i recognize that being able to pass is a privileged position to be in. i recognize that i receive hetero privileges because i am often read this way. but i would never say this is a luxury i bask in. i understand the privilege of being able to choose to assert my queer identity when i am in a space that feels safe to do so rather than have my appearance out me all the time in instances where i would rather go incognito. i also understand that if i’m rolling through a conservative (or unfamiliar) town i know nothing about on a roadtrip, which i seem to have done quite often in the past 5 years or so, i do feel like my appearance outs me in some way. i do not feel safe. (for some reason, it’s this setting i think of first when i think of feeling unsafe – which i recognize is much different than feeling unsafe in the day-to-day [in one’s neighborhood, workplace, school, etc.]) this unsafe-in-an-unfamiliar-town feeling stems part from being read as a woman [and who knows what men will do to women who look like they don’t come from their  conservative small towns], and it’s also part being read as weirdo [tattoos, hairy legs and armpits, unusual haircut, not the standard jeans and tshirt that seem to be the dresscode for that town.] and perhaps even a kind of deviant/queer, even if it doesn’t register as a sexual queer… a kind of ‘we know you don’t belong here’ outsider sort of queer. i understand what it’s like to feel like i can’t hide myself even if my life depended on it. i understand what it’s like to fear the possibility that others might want to hurt me. might want to do horrendous things to my body. might want to kill me. i understand what it’s like to fear how my mere presence/existence might anger others.


but, back to luxury.


when i think of luxury, i think of its verb-state. luxuriate.
a kind of sinking back into, a softening. like, laying back into a hottub with my arms draped on the edge. perhaps a champagne in my hand. 


djective /ˌləgˈZHo͝orēəs/

  1. Extremely comfortable, elegant, or enjoyable, esp. in a way that involves great expense: “the bedrooms have luxurious marble bathrooms”.
  2. Giving self-indulgent or sensuous pleasure: “a luxurious wallow in a scented bath”.

which is nowhere near the bodysense, the emotionality of what passing as straight feels like. it is not something i lean back into with my hands behind my head and say “oh yeahhhh. this is the life.” about. it’s not something i say “i want more. i just want to sink myself into it” about. it’s not something i indulge in.

while i certainly didn’t go into this much detail at the discussion, i did at least say it. i understand my passing as straight to be a privilege, but not a luxury. which i followed with something inarticulate about how passing or not passing both have their ups and downs. i’m not sure how clear it all got across, but i think it got somewhere.  it felt good to offer a disagreement that didn’t feel like a fight. i am proud of feeling the sting of that word (luxury)  but not responding with a slap back or a kind of blanket dismissal of that person.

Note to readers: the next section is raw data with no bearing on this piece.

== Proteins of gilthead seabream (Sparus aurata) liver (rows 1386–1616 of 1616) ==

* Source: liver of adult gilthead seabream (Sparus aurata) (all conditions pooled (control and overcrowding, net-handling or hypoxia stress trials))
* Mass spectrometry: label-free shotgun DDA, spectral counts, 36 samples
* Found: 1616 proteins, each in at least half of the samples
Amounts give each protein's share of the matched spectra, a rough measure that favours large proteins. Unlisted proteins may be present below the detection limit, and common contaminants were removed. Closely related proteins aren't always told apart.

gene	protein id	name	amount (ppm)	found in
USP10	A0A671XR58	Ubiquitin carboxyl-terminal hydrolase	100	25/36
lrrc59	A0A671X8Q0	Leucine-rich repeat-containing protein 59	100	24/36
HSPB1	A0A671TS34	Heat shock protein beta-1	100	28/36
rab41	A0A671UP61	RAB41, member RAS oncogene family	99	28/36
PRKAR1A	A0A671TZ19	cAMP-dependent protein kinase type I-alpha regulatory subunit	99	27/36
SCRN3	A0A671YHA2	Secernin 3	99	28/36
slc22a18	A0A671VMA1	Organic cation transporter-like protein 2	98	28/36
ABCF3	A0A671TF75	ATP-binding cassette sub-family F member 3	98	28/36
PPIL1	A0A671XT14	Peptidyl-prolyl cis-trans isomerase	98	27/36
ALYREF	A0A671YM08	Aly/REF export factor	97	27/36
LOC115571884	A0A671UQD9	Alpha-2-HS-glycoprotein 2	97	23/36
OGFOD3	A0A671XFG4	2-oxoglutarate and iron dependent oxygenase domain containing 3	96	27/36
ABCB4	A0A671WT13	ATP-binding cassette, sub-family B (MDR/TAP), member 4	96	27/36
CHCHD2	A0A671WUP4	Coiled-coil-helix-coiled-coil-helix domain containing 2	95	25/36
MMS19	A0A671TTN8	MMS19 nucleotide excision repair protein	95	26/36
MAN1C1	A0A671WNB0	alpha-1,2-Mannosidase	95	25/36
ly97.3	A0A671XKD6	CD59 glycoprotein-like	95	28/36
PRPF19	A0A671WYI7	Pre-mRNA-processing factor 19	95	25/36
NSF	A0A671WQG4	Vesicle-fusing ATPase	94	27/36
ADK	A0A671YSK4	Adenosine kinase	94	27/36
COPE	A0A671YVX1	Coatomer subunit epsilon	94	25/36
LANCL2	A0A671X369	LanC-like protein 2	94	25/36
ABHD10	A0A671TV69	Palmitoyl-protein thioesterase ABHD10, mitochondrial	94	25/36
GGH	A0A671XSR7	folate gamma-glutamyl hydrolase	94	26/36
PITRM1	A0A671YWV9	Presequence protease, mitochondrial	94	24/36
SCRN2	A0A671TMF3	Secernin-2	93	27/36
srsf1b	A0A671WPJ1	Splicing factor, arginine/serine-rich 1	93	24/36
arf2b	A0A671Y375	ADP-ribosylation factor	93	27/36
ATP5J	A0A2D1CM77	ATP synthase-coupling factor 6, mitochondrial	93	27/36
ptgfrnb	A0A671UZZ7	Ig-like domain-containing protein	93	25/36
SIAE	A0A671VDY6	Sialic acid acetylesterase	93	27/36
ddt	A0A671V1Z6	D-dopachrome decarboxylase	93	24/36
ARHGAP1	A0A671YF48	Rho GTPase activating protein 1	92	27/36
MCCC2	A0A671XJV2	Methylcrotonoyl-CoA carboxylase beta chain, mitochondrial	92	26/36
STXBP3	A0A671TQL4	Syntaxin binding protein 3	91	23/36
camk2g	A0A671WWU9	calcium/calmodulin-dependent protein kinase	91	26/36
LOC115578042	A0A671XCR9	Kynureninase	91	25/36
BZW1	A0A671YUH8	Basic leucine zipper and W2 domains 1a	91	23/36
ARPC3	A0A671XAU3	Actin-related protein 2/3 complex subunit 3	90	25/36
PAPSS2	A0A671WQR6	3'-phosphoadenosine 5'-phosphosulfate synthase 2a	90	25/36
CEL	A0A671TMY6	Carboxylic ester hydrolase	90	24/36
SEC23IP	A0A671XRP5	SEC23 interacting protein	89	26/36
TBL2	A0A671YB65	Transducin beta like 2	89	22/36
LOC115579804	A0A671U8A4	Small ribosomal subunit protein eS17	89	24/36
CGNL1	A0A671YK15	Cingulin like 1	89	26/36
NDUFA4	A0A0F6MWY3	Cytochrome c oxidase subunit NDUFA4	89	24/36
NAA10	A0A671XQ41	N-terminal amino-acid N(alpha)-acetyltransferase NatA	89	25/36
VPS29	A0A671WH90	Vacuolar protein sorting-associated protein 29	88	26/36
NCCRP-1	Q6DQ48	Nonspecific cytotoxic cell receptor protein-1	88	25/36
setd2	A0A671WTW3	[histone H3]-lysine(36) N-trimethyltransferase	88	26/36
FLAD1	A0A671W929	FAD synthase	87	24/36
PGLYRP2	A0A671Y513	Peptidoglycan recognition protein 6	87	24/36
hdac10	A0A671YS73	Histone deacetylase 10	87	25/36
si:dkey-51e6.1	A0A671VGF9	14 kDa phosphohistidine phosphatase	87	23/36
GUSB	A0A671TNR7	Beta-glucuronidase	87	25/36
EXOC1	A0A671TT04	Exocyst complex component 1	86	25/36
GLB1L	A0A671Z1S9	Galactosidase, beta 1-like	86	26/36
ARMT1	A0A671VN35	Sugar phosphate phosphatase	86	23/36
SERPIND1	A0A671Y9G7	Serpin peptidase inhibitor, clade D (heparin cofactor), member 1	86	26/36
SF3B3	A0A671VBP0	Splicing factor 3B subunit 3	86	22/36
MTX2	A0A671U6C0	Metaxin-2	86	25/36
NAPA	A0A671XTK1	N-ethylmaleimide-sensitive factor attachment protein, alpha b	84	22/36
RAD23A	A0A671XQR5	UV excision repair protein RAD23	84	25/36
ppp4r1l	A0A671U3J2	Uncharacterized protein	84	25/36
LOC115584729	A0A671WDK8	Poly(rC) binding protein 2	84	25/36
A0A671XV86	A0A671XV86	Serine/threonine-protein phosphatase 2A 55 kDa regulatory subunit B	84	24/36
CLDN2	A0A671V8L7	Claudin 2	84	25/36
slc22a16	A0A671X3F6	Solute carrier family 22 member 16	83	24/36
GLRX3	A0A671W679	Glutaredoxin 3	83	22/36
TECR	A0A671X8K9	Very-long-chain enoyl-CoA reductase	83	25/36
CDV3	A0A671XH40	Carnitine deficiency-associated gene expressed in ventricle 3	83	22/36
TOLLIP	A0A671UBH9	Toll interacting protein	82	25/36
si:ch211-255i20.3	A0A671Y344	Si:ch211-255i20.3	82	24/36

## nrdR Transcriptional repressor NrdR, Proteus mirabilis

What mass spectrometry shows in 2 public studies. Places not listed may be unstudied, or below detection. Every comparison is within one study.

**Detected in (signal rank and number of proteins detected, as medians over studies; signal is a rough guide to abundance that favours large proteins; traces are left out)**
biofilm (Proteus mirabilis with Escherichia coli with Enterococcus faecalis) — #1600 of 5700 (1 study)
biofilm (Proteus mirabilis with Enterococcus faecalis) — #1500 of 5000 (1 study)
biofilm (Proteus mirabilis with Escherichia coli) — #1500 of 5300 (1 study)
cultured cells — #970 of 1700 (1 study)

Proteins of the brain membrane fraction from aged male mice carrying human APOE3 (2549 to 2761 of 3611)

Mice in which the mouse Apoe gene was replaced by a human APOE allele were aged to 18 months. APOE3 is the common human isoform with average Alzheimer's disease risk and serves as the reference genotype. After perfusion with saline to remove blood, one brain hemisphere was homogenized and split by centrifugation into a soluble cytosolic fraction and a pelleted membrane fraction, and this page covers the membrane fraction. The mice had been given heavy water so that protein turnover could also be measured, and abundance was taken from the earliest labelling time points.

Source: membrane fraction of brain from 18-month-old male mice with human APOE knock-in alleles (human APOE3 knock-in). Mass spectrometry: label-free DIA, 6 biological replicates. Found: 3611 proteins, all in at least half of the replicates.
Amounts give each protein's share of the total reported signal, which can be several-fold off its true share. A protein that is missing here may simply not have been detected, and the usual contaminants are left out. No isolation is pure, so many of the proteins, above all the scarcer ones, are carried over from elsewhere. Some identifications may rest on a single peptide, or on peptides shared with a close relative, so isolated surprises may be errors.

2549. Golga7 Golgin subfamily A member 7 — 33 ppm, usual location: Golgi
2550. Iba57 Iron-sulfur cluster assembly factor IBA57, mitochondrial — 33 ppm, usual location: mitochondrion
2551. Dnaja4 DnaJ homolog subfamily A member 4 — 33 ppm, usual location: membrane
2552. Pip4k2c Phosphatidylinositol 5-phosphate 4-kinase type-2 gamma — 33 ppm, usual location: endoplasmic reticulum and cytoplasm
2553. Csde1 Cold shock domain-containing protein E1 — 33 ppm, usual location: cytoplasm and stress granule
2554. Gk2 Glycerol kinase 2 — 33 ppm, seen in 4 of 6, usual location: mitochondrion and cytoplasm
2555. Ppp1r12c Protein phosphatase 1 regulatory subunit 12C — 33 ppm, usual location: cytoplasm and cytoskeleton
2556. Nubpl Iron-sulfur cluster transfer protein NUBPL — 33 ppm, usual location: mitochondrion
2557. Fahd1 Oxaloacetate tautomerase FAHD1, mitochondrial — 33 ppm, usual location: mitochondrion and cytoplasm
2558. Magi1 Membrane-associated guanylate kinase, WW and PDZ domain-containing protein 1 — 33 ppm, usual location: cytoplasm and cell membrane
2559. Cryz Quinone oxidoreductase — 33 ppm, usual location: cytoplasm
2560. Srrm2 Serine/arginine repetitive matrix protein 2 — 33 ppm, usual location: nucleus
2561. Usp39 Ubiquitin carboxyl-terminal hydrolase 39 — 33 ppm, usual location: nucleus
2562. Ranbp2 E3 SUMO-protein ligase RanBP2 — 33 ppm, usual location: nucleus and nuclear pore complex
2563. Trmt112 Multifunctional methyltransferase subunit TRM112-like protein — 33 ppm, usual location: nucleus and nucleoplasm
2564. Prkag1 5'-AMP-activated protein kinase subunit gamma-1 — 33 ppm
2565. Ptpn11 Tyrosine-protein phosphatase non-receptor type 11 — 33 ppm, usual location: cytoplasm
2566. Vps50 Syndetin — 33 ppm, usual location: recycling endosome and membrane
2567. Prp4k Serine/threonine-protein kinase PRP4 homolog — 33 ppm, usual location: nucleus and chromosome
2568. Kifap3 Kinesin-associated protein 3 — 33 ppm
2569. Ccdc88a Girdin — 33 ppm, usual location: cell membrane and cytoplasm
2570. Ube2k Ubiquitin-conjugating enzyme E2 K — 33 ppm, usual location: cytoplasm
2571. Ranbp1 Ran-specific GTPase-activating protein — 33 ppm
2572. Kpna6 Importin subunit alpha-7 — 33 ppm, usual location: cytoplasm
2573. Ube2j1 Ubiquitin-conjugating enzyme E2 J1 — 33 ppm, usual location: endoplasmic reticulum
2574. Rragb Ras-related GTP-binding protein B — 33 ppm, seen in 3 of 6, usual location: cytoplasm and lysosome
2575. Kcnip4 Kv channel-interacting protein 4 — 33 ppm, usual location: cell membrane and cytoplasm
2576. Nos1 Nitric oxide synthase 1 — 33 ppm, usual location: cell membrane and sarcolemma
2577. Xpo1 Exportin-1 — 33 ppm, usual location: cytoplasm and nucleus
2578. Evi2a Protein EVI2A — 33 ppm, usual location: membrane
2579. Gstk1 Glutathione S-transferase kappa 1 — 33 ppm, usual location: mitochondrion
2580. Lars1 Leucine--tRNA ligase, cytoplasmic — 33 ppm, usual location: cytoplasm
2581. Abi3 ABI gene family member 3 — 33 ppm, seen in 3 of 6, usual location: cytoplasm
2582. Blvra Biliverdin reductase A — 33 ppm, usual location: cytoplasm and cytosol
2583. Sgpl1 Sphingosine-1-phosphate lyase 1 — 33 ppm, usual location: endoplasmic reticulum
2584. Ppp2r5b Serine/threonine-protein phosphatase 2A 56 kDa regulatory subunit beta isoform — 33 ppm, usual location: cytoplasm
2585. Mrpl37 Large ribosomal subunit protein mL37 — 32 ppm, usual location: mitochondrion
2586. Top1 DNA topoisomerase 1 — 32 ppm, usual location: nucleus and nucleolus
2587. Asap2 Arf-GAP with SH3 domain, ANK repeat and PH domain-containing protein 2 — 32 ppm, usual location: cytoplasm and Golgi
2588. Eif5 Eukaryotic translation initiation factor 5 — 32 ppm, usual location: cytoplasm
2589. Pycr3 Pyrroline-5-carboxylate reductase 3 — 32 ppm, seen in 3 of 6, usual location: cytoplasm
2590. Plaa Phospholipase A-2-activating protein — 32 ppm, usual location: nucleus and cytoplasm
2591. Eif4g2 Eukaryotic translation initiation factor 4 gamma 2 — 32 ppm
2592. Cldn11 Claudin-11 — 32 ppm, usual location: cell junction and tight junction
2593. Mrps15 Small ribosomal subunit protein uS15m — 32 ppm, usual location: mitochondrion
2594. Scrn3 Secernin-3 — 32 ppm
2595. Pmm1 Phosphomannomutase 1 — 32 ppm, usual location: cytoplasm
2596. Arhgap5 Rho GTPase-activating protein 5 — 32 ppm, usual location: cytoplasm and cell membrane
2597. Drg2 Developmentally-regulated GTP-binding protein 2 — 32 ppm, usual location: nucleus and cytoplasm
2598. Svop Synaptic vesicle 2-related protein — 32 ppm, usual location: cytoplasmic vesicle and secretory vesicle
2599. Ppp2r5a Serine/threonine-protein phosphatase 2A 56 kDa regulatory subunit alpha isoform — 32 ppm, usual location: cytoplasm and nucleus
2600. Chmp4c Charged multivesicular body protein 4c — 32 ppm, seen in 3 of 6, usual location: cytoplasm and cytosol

this is something i’m working on. offering my perspective when i feel the sting of frustration/anger/hurt/rage, but not offering the perspective from that place. this instance, a tiny tallymark on moving forward in this work.

all this is not to say i don’t experience luxuries/don’t live in luxury. the fact that i have my own little studio (shelter) and am working my first salaried job ever (/making more than 2 dollars a day) and own a little machine that i am typing this on which is plugged into an outlet in the wall which brings it all to life… these are all luxuries. so, i just wanna be clear that this entry is not to dismisss the luxuries i am surrounded with. it’s just to say, there’s no way you can name passing as straight (especially when compared to not being able to pass as straight/cisgendered) as a luxury. even if it is in luxurious circumstances (sheltered, fed, health insuranced, salaried, etc.)

it was about ice cream

we arrive after empanada and chimichurri lunch, but there’s a box full of free oranges next to the mintless water


i could tell by the way you two were laughing without me even seeing what’s in the freezer that it was about ice cream the man in maroon tells 217 and i as we decide, like many sisters would decide, between what flavor 217 likes and what flavor her sister likes for her sister’s birthday